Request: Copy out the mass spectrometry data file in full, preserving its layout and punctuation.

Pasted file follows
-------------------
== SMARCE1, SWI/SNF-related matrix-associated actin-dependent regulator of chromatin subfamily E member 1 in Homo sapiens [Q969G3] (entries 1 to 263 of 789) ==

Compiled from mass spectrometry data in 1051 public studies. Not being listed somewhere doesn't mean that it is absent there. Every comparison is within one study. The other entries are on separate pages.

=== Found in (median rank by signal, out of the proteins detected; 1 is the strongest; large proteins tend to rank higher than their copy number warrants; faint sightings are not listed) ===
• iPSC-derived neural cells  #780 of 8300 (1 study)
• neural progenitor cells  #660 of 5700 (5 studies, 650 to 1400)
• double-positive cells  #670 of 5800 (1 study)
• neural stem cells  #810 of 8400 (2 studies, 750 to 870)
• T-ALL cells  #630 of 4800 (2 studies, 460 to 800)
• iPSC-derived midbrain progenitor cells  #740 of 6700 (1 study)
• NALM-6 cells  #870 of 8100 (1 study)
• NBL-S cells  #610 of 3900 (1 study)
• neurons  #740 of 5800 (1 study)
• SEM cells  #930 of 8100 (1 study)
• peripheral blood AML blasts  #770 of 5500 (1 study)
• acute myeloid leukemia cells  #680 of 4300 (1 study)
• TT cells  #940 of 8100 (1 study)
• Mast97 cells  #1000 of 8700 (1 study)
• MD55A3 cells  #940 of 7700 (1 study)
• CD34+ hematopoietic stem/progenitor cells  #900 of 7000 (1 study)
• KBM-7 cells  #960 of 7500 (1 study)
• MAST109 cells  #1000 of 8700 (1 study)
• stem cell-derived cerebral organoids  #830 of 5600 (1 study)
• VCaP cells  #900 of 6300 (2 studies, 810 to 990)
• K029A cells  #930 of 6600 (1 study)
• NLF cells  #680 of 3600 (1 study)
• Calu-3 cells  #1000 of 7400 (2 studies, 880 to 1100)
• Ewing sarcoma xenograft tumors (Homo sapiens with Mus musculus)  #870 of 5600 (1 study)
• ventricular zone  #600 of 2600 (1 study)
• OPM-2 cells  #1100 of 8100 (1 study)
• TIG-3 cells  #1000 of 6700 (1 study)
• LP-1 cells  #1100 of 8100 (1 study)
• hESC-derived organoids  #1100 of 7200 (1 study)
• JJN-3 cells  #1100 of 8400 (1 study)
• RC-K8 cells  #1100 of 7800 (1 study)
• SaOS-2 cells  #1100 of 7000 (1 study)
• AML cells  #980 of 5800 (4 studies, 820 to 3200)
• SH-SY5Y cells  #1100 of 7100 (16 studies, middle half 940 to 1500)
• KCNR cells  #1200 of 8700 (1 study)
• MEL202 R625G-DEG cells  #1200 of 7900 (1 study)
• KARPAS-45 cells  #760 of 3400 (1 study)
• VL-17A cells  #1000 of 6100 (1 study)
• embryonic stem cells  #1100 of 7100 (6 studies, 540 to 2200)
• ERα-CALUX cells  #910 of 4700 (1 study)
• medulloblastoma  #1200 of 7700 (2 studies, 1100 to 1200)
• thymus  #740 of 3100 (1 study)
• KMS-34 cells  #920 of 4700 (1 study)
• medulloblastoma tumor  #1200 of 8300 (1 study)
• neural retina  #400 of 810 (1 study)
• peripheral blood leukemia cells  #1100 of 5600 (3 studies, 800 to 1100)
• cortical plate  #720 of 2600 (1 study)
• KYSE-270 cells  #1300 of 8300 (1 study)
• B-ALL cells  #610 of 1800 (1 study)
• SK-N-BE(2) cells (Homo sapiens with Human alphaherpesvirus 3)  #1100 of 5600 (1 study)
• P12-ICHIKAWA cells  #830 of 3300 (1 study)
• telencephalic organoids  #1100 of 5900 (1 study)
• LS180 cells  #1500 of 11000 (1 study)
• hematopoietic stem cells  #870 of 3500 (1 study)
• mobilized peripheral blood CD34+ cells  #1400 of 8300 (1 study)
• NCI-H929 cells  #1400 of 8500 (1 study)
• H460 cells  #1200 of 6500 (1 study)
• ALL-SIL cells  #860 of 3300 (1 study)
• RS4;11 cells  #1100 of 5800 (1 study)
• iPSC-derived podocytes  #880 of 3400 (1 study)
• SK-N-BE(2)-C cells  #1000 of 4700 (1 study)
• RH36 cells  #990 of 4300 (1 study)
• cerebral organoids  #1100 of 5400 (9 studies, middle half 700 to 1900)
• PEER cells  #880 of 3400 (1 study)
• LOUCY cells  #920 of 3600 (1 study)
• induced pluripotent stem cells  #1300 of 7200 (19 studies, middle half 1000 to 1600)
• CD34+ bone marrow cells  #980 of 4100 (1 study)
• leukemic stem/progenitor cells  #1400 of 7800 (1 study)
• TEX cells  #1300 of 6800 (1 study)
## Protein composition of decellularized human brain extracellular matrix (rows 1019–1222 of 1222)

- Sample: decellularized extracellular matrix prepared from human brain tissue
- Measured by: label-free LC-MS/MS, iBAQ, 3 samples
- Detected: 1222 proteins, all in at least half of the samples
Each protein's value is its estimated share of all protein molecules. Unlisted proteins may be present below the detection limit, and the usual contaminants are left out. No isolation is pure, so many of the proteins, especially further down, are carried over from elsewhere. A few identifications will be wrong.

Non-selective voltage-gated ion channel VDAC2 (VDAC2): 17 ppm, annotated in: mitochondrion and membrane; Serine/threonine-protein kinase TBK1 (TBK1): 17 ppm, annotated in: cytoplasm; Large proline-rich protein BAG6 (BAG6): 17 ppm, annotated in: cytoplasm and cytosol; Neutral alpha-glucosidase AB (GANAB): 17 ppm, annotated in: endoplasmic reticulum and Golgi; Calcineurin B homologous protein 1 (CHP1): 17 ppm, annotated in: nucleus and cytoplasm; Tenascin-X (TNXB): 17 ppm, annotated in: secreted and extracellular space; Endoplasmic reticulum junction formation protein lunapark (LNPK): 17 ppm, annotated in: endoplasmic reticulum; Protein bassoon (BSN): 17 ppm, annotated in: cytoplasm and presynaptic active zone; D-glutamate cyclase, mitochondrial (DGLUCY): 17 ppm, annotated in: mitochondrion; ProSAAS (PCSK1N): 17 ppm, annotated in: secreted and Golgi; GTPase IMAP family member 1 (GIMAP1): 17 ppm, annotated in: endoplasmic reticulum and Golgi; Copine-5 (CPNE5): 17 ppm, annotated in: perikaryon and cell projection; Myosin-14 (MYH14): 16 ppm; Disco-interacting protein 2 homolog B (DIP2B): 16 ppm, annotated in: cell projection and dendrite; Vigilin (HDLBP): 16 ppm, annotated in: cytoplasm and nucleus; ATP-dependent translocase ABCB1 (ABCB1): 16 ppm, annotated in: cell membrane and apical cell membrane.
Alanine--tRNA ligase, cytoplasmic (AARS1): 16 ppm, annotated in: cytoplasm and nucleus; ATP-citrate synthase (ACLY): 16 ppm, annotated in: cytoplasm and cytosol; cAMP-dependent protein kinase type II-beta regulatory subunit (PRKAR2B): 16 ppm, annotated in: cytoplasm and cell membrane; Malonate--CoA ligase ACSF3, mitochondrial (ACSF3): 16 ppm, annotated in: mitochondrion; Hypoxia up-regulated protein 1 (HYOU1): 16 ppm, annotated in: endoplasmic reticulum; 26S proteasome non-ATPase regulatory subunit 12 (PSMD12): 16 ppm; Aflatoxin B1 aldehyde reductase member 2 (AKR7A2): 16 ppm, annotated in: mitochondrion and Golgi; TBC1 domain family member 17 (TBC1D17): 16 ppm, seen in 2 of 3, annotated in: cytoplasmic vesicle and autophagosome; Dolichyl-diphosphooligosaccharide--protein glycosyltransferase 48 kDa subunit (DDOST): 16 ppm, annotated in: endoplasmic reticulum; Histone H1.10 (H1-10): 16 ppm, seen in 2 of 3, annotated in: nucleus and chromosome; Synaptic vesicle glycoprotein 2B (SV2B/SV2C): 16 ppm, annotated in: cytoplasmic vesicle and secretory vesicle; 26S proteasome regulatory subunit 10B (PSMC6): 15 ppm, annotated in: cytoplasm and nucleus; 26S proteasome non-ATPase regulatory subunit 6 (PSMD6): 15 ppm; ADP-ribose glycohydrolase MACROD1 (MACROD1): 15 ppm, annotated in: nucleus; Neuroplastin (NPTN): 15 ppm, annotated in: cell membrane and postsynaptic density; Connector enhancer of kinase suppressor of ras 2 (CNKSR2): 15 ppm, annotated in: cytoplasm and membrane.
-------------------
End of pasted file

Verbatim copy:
== SMARCE1, SWI/SNF-related matrix-associated actin-dependent regulator of chromatin subfamily E member 1 in Homo sapiens [Q969G3] (entries 1 to 263 of 789) ==

Compiled from mass spectrometry data in 1051 public studies. Not being listed somewhere doesn't mean that it is absent there. Every comparison is within one study. The other entries are on separate pages.

=== Found in (median rank by signal, out of the proteins detected; 1 is the strongest; large proteins tend to rank higher than their copy number warrants; faint sightings are not listed) ===
• iPSC-derived neural cells  #780 of 8300 (1 study)
• neural progenitor cells  #660 of 5700 (5 studies, 650 to 1400)
• double-positive cells  #670 of 5800 (1 study)
• neural stem cells  #810 of 8400 (2 studies, 750 to 870)
• T-ALL cells  #630 of 4800 (2 studies, 460 to 800)
• iPSC-derived midbrain progenitor cells  #740 of 6700 (1 study)
• NALM-6 cells  #870 of 8100 (1 study)
• NBL-S cells  #610 of 3900 (1 study)
• neurons  #740 of 5800 (1 study)
• SEM cells  #930 of 8100 (1 study)
• peripheral blood AML blasts  #770 of 5500 (1 study)
• acute myeloid leukemia cells  #680 of 4300 (1 study)
• TT cells  #940 of 8100 (1 study)
• Mast97 cells  #1000 of 8700 (1 study)
• MD55A3 cells  #940 of 7700 (1 study)
• CD34+ hematopoietic stem/progenitor cells  #900 of 7000 (1 study)
• KBM-7 cells  #960 of 7500 (1 study)
• MAST109 cells  #1000 of 8700 (1 study)
• stem cell-derived cerebral organoids  #830 of 5600 (1 study)
• VCaP cells  #900 of 6300 (2 studies, 810 to 990)
• K029A cells  #930 of 6600 (1 study)
• NLF cells  #680 of 3600 (1 study)
• Calu-3 cells  #1000 of 7400 (2 studies, 880 to 1100)
• Ewing sarcoma xenograft tumors (Homo sapiens with Mus musculus)  #870 of 5600 (1 study)
• ventricular zone  #600 of 2600 (1 study)
• OPM-2 cells  #1100 of 8100 (1 study)
• TIG-3 cells  #1000 of 6700 (1 study)
• LP-1 cells  #1100 of 8100 (1 study)
• hESC-derived organoids  #1100 of 7200 (1 study)
• JJN-3 cells  #1100 of 8400 (1 study)
• RC-K8 cells  #1100 of 7800 (1 study)
• SaOS-2 cells  #1100 of 7000 (1 study)
• AML cells  #980 of 5800 (4 studies, 820 to 3200)
• SH-SY5Y cells  #1100 of 7100 (16 studies, middle half 940 to 1500)
• KCNR cells  #1200 of 8700 (1 study)
• MEL202 R625G-DEG cells  #1200 of 7900 (1 study)
• KARPAS-45 cells  #760 of 3400 (1 study)
• VL-17A cells  #1000 of 6100 (1 study)
• embryonic stem cells  #1100 of 7100 (6 studies, 540 to 2200)
• ERα-CALUX cells  #910 of 4700 (1 study)
• medulloblastoma  #1200 of 7700 (2 studies, 1100 to 1200)
• thymus  #740 of 3100 (1 study)
• KMS-34 cells  #920 of 4700 (1 study)
• medulloblastoma tumor  #1200 of 8300 (1 study)
• neural retina  #400 of 810 (1 study)
• peripheral blood leukemia cells  #1100 of 5600 (3 studies, 800 to 1100)
• cortical plate  #720 of 2600 (1 study)
• KYSE-270 cells  #1300 of 8300 (1 study)
• B-ALL cells  #610 of 1800 (1 study)
• SK-N-BE(2) cells (Homo sapiens with Human alphaherpesvirus 3)  #1100 of 5600 (1 study)
• P12-ICHIKAWA cells  #830 of 3300 (1 study)
• telencephalic organoids  #1100 of 5900 (1 study)
• LS180 cells  #1500 of 11000 (1 study)
• hematopoietic stem cells  #870 of 3500 (1 study)
• mobilized peripheral blood CD34+ cells  #1400 of 8300 (1 study)
• NCI-H929 cells  #1400 of 8500 (1 study)
• H460 cells  #1200 of 6500 (1 study)
• ALL-SIL cells  #860 of 3300 (1 study)
• RS4;11 cells  #1100 of 5800 (1 study)
• iPSC-derived podocytes  #880 of 3400 (1 study)
• SK-N-BE(2)-C cells  #1000 of 4700 (1 study)
• RH36 cells  #990 of 4300 (1 study)
• cerebral organoids  #1100 of 5400 (9 studies, middle half 700 to 1900)
• PEER cells  #880 of 3400 (1 study)
• LOUCY cells  #920 of 3600 (1 study)
• induced pluripotent stem cells  #1300 of 7200 (19 studies, middle half 1000 to 1600)
• CD34+ bone marrow cells  #980 of 4100 (1 study)
• leukemic stem/progenitor cells  #1400 of 7800 (1 study)
• TEX cells  #1300 of 6800 (1 study)
## Protein composition of decellularized human brain extracellular matrix (rows 1019–1222 of 1222)

- Sample: decellularized extracellular matrix prepared from human brain tissue
- Measured by: label-free LC-MS/MS, iBAQ, 3 samples
- Detected: 1222 proteins, all in at least half of the samples
Each protein's value is its estimated share of all protein molecules. Unlisted proteins may be present below the detection limit, and the usual contaminants are left out. No isolation is pure, so many of the proteins, especially further down, are carried over from elsewhere. A few identifications will be wrong.

Non-selective voltage-gated ion channel VDAC2 (VDAC2): 17 ppm, annotated in: mitochondrion and membrane; Serine/threonine-protein kinase TBK1 (TBK1): 17 ppm, annotated in: cytoplasm; Large proline-rich protein BAG6 (BAG6): 17 ppm, annotated in: cytoplasm and cytosol; Neutral alpha-glucosidase AB (GANAB): 17 ppm, annotated in: endoplasmic reticulum and Golgi; Calcineurin B homologous protein 1 (CHP1): 17 ppm, annotated in: nucleus and cytoplasm; Tenascin-X (TNXB): 17 ppm, annotated in: secreted and extracellular space; Endoplasmic reticulum junction formation protein lunapark (LNPK): 17 ppm, annotated in: endoplasmic reticulum; Protein bassoon (BSN): 17 ppm, annotated in: cytoplasm and presynaptic active zone; D-glutamate cyclase, mitochondrial (DGLUCY): 17 ppm, annotated in: mitochondrion; ProSAAS (PCSK1N): 17 ppm, annotated in: secreted and Golgi; GTPase IMAP family member 1 (GIMAP1): 17 ppm, annotated in: endoplasmic reticulum and Golgi; Copine-5 (CPNE5): 17 ppm, annotated in: perikaryon and cell projection; Myosin-14 (MYH14): 16 ppm; Disco-interacting protein 2 homolog B (DIP2B): 16 ppm, annotated in: cell projection and dendrite; Vigilin (HDLBP): 16 ppm, annotated in: cytoplasm and nucleus; ATP-dependent translocase ABCB1 (ABCB1): 16 ppm, annotated in: cell membrane and apical cell membrane.
Alanine--tRNA ligase, cytoplasmic (AARS1): 16 ppm, annotated in: cytoplasm and nucleus; ATP-citrate synthase (ACLY): 16 ppm, annotated in: cytoplasm and cytosol; cAMP-dependent protein kinase type II-beta regulatory subunit (PRKAR2B): 16 ppm, annotated in: cytoplasm and cell membrane; Malonate--CoA ligase ACSF3, mitochondrial (ACSF3): 16 ppm, annotated in: mitochondrion; Hypoxia up-regulated protein 1 (HYOU1): 16 ppm, annotated in: endoplasmic reticulum; 26S proteasome non-ATPase regulatory subunit 12 (PSMD12): 16 ppm; Aflatoxin B1 aldehyde reductase member 2 (AKR7A2): 16 ppm, annotated in: mitochondrion and Golgi; TBC1 domain family member 17 (TBC1D17): 16 ppm, seen in 2 of 3, annotated in: cytoplasmic vesicle and autophagosome; Dolichyl-diphosphooligosaccharide--protein glycosyltransferase 48 kDa subunit (DDOST): 16 ppm, annotated in: endoplasmic reticulum; Histone H1.10 (H1-10): 16 ppm, seen in 2 of 3, annotated in: nucleus and chromosome; Synaptic vesicle glycoprotein 2B (SV2B/SV2C): 16 ppm, annotated in: cytoplasmic vesicle and secretory vesicle; 26S proteasome regulatory subunit 10B (PSMC6): 15 ppm, annotated in: cytoplasm and nucleus; 26S proteasome non-ATPase regulatory subunit 6 (PSMD6): 15 ppm; ADP-ribose glycohydrolase MACROD1 (MACROD1): 15 ppm, annotated in: nucleus; Neuroplastin (NPTN): 15 ppm, annotated in: cell membrane and postsynaptic density; Connector enhancer of kinase suppressor of ras 2 (CNKSR2): 15 ppm, annotated in: cytoplasm and membrane.